I go with the idea of it being better than a second battery as it can be entirely independent -- Do remember to take petrol though if your cruiser is diesel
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          Originally posted by NoFerals" post=14594
          looks the goods -- one question though ? will it be like a GM ?, will it hold its revs or just die in the arse without having some inertia like a flywheel.
          Do remember to take petrol though if your cruiser is diesel
          I'm expecting it to hold it's revs while under load. That will also be an audible signal as to when the battery is full because the regulator will reduce the voltage in the field windings which will reduce the load & the revs should pick up, that's when I will know it is done without having to look at the Ammeter (I hope)

          Fuel?
          If I don't have any of that, the Chainsaw will not be very happy either

          Edit:-
          BTW, Did those 3hp 4 strokes sound like they had much load on them?
          I would assume they were 60A alternators, maybe bigger.

          Mick.

      • #6
        Mick,
        my only concern would be that, being direct coupled, it will have to run at full throttle to make its rated HP.
        A belt or geared reduction drive would let it belt out, but maintain a reasonable rpm at the alternator whilst also holding onto its power band.

        just sayin'.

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        • Straightshooter
          Straightshooter commented
          Editing a comment
          I built something similar about 35 years ago using a 2 stroke lawn mower motor with a belt drive to an email alternator. It wasn't a huge success.
          Some potential problems.
          Your arithmetic regarding output power is a little off. The alternator produces an output of 14.4 volts with a normal regulator but you also have to take into account the losses in the internal rectifier so your calculation should use a figure of 15.6 volts times the output current to calculate watts out.
          Further most alternators produce full output at about 6000 rpm so if you are trying to supply a heavy current load your whipper snipper motor might not have enough output at lower rpm to ever get near those rpm.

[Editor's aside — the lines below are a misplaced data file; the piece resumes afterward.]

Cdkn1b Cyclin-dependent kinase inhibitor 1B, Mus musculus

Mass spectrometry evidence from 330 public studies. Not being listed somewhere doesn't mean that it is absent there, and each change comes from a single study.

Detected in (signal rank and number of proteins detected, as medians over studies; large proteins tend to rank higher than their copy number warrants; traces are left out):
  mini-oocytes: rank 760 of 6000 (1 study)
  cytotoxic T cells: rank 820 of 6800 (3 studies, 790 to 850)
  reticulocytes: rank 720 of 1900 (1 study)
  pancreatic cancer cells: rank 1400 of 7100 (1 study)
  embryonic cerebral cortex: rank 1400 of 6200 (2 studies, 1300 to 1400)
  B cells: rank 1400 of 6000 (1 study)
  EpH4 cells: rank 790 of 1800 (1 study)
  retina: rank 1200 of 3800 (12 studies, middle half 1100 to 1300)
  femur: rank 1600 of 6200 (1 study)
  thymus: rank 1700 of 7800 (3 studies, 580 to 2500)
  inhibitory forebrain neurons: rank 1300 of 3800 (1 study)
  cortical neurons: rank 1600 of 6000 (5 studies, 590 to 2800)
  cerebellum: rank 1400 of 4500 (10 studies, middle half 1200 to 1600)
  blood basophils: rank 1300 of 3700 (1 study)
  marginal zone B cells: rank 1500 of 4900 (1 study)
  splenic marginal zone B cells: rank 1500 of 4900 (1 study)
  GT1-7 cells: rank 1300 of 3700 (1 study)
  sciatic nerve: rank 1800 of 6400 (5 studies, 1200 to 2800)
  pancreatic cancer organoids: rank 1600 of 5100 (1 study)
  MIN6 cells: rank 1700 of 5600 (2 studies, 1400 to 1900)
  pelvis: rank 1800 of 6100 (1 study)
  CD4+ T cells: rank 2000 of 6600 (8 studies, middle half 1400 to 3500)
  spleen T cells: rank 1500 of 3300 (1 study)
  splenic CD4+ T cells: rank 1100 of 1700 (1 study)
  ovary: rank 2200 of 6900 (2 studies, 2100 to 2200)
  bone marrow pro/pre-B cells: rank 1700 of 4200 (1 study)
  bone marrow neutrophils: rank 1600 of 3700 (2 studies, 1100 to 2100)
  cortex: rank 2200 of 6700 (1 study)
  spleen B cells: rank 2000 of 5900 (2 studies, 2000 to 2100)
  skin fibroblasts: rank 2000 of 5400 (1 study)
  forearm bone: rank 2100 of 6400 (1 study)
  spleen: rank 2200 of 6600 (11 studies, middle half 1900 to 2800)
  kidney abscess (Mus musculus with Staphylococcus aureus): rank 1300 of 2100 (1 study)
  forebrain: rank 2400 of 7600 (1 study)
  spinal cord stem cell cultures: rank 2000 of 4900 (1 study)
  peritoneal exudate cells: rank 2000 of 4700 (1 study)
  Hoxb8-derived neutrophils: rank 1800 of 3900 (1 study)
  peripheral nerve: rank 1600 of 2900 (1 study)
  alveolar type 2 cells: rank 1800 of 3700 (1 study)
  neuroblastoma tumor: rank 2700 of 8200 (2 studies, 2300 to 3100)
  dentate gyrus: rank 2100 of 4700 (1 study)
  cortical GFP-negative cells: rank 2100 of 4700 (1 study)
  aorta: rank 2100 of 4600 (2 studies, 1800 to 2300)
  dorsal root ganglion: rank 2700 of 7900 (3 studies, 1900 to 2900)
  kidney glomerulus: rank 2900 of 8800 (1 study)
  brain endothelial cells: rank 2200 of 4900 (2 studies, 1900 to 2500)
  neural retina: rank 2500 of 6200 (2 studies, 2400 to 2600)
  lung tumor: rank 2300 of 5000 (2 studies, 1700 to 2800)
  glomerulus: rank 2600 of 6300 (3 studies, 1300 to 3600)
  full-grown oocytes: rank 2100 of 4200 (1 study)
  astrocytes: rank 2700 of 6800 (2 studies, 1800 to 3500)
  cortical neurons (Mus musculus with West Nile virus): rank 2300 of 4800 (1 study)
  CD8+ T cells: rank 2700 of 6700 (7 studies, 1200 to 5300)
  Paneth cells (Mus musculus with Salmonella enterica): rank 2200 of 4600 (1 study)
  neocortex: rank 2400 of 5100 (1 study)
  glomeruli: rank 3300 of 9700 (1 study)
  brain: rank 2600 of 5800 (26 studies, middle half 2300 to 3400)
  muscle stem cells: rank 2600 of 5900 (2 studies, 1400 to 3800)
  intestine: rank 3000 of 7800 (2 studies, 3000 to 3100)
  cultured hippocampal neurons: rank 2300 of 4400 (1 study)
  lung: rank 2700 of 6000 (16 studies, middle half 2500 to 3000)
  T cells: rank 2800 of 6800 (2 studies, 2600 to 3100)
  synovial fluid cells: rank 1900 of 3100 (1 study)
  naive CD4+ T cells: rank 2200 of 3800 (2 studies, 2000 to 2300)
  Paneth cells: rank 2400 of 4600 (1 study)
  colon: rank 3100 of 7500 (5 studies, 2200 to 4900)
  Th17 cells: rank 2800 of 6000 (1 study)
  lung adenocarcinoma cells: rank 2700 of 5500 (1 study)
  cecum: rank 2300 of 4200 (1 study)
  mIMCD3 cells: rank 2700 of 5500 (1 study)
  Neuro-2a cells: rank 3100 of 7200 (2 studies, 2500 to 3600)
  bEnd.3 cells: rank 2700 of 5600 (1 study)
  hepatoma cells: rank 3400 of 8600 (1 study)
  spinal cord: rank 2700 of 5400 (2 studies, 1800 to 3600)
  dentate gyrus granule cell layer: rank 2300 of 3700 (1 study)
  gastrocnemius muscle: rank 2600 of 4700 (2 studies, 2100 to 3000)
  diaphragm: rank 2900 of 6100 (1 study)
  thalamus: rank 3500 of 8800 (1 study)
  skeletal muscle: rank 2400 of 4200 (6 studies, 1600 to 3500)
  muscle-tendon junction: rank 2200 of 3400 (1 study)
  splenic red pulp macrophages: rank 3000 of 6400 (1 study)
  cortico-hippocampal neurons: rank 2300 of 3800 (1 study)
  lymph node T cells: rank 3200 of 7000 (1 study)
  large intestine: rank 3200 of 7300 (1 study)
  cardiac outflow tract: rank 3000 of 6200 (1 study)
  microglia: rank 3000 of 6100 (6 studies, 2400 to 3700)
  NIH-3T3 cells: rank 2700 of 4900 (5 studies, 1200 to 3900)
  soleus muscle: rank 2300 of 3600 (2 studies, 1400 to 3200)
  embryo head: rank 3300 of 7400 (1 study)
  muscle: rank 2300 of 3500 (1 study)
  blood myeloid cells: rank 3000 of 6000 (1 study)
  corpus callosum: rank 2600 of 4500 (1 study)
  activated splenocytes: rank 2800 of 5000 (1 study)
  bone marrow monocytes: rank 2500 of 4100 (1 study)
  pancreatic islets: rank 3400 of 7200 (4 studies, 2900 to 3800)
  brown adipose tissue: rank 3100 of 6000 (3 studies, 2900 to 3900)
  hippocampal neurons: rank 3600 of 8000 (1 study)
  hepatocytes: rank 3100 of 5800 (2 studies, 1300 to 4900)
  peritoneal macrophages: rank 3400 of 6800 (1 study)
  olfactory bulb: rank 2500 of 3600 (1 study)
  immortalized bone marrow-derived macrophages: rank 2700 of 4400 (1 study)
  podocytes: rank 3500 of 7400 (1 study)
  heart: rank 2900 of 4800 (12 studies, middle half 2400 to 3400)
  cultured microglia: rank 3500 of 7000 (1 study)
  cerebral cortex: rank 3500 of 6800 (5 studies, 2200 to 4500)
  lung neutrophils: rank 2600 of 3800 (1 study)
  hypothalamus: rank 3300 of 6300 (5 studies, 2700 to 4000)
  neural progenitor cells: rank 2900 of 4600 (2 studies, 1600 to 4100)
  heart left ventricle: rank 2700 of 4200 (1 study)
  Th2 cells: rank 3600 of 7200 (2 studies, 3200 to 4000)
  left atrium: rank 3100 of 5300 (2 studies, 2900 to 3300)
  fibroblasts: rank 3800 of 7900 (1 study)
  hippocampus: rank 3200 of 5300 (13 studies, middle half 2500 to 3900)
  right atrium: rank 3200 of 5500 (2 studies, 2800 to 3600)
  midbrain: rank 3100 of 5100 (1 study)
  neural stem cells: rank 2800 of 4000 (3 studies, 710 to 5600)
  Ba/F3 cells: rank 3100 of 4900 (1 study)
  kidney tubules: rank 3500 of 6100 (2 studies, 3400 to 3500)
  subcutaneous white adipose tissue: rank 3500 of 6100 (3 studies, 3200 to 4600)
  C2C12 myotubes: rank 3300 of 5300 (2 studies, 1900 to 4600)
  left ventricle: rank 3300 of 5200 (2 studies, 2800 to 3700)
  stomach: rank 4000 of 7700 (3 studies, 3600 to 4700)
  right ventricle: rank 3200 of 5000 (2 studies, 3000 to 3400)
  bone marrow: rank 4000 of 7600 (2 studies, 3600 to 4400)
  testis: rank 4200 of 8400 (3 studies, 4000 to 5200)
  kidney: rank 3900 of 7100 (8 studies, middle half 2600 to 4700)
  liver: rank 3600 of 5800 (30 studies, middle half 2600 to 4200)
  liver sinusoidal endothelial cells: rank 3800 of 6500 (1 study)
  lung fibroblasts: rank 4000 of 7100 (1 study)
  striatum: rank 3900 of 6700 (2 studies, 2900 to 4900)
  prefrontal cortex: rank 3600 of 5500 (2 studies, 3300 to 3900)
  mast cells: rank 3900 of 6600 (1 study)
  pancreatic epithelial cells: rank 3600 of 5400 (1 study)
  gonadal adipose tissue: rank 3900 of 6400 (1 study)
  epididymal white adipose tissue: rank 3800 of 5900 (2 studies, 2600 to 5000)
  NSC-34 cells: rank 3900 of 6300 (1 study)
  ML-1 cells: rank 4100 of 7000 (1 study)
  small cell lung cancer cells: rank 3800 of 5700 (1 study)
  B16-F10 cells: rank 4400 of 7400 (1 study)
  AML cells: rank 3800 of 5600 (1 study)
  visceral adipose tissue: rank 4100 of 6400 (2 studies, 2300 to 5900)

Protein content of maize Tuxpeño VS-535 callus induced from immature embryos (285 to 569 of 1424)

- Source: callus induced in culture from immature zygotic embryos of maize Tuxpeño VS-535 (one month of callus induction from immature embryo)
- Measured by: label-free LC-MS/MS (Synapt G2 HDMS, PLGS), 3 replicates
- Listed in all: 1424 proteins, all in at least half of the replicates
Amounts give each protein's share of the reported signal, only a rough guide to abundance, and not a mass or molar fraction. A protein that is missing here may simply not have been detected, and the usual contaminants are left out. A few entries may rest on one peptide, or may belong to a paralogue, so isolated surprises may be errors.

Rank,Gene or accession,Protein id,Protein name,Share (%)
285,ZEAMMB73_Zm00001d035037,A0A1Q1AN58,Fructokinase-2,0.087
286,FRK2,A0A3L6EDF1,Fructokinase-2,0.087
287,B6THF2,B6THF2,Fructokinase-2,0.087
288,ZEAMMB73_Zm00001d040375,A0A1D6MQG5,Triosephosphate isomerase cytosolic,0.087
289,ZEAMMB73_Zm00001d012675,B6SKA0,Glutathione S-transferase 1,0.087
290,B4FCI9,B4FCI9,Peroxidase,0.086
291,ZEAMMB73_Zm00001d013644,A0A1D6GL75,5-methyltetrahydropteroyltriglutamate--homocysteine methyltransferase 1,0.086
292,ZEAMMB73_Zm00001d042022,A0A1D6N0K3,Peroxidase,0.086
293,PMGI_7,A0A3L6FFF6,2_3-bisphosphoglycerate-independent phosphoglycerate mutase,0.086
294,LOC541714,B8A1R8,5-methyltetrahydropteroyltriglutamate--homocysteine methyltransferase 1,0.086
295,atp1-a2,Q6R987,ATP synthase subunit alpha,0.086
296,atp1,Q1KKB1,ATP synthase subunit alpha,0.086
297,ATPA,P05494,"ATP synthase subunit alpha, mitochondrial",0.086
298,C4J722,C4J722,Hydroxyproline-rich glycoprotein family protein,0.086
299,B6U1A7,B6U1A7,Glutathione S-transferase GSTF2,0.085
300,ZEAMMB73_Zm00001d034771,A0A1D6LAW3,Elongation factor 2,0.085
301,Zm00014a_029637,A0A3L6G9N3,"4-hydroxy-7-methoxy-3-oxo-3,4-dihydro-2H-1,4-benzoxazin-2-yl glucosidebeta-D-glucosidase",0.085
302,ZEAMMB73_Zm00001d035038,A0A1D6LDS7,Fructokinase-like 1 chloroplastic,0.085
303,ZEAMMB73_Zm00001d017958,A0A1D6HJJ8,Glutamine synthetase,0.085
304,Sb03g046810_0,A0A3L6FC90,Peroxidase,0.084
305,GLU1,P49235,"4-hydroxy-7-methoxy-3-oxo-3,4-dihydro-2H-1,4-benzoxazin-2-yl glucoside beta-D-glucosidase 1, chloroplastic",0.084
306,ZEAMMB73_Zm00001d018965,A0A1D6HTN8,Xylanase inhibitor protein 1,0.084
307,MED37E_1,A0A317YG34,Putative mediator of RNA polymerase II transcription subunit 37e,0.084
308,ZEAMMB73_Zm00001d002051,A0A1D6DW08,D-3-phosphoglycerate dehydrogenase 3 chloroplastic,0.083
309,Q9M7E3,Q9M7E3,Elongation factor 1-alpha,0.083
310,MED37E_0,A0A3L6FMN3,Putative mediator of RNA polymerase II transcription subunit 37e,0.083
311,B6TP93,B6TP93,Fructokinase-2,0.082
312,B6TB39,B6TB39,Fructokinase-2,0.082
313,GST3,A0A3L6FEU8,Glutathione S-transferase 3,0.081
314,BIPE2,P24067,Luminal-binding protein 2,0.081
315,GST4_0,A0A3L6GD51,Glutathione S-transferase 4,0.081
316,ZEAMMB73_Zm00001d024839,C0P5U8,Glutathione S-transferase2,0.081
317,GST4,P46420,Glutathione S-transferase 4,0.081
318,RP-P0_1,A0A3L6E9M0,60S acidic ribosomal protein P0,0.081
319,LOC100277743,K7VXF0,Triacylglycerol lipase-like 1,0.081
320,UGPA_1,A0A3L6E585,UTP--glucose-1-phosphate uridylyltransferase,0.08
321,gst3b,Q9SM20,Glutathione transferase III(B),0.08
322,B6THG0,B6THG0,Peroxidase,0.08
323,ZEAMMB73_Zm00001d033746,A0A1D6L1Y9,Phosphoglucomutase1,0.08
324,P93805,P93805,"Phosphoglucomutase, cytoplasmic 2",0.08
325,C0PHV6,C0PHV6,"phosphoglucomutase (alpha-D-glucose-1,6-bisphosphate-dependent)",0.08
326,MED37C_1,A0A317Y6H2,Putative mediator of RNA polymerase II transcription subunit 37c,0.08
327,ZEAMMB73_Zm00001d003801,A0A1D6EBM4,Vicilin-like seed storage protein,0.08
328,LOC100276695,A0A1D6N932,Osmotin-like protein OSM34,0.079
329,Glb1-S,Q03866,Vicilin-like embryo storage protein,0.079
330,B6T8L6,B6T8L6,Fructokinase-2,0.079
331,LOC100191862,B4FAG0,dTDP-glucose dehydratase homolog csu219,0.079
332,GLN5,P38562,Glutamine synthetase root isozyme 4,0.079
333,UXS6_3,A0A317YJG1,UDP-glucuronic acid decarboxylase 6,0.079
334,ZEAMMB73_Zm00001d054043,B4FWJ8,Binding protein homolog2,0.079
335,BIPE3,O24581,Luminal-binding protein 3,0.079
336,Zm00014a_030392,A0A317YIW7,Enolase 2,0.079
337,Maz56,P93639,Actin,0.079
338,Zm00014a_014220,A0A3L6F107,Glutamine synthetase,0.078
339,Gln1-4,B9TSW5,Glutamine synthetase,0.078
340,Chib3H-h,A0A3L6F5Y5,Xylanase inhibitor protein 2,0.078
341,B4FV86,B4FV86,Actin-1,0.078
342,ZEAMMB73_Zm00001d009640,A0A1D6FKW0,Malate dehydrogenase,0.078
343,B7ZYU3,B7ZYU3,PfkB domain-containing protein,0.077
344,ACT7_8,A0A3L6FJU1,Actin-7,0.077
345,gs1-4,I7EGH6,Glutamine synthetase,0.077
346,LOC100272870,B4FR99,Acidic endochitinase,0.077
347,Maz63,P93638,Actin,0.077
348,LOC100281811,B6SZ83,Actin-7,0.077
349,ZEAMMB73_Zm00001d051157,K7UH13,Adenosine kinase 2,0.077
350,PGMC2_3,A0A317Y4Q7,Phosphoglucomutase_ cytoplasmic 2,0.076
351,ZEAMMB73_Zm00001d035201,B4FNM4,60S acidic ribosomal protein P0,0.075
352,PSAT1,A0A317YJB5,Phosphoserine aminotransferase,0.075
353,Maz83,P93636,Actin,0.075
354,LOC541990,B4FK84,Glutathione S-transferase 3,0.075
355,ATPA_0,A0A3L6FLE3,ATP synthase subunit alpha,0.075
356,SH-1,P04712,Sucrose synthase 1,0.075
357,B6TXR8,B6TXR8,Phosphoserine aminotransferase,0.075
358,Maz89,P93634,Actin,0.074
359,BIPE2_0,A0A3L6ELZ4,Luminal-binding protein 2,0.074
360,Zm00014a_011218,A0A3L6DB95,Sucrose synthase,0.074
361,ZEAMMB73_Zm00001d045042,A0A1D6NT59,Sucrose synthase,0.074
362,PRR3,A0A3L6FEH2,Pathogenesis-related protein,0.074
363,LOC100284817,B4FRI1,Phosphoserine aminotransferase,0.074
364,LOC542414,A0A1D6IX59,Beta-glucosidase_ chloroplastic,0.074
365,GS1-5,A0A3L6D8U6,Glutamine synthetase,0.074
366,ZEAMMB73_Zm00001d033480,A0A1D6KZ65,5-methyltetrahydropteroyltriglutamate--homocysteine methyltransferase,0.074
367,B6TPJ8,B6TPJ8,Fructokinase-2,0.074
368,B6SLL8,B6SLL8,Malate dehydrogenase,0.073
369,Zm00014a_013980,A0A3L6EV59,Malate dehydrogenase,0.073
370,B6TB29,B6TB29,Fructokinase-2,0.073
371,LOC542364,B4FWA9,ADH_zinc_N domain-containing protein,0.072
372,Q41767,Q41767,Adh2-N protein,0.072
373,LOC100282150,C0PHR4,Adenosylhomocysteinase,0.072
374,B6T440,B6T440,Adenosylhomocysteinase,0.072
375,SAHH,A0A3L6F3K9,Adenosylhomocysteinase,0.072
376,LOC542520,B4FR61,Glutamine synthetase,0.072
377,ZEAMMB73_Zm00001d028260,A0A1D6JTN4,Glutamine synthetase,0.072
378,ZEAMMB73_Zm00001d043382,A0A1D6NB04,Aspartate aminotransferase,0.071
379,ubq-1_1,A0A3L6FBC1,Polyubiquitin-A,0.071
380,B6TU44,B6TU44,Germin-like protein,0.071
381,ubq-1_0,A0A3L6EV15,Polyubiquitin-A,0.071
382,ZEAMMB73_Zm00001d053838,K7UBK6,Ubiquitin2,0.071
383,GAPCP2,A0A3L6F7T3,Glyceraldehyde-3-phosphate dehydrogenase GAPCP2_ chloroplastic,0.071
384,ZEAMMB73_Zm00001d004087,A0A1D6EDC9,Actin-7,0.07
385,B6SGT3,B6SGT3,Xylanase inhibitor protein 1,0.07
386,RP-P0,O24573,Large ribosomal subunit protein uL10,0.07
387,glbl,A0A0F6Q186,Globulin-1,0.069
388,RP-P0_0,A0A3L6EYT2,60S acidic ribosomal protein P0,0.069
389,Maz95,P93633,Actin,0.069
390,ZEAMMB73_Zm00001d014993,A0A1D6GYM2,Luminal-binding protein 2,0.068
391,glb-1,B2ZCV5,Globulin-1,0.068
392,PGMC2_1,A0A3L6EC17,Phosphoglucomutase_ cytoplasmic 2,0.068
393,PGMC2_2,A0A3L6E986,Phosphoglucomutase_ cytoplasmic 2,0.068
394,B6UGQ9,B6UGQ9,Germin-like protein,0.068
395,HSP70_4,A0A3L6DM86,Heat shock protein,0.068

Even so I would expect that there would still be enough output to charge batteries or power a small 12 volt fridge.
          Good luck with your project.

      • #7
        its an old idea and they work very well ..they have been around for a while. But Its good to see you building one for yourself....

        http://www.christieengineering.com.au/products.html#p7TPMc1_2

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          Well This little gem worked a treat.

          Recieved my new Regulator yesterday so I slipped it in & did a test run.

          Battery started out at 10V (stuffed battery)
          Once fired up I energised the Regulator to bring it on load & due to the Very low battery it was working hard at first but still had the balls to do the job nicely.

          I didn't have an Ammeter on it but watching the Volts on my Multimeter I could see that it was only pushing 12V so I'd imagine it was driving heaps of Amps (45A Alternator) Then after only about 60sec the load dropped off (obviously the regulators doing) The voltage came up to 14V & I would say the Amps eased off a bit to the point that the little 23cc motor was just humming away nicely, topping up the battery which would by now be up around 12V
          Another Min or so of run time & I flicked the covers off the battery to see it bubbling away nicely..........Gold!

          About a total of 2.5 - 3 mins run time & it had brought that battery back from flat (10V) to 14V no worries.
          Hooked it up to my 4A charger to see all but the last green light lit up so it well on the way to a full charge.

          Under normal top up conditions (12V & above) the little 2 stroke only needs 1/2 throttle to hum away nicely at 3/4 revs so my numbers worked out just great. Got the balls to drive it at maximum demand which means it is not working hard under normal conditions as a top up charger.

          Now to get mounted in a frame with guages & wiring.
          Might do a vid on it then.

          Mick.

      • #8
        awesome stuff dude!

        Cheers,

        Nuzo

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          Should have also added.
          That throttle setting in the Vid is only the idle screw wound up a bit, it still has about 2/3rds more throttle to go.

          I'm in the process of making on the drawing board & list of jobs to do is a nice big, knurled Brass throttle nob to make it easier to wind it up to full throttle for use on batteries that demand more than 10 or 12A.
          Screwed into the old cable mount with the shortened cable working the butterfly instead of the idle screw.

          Mick.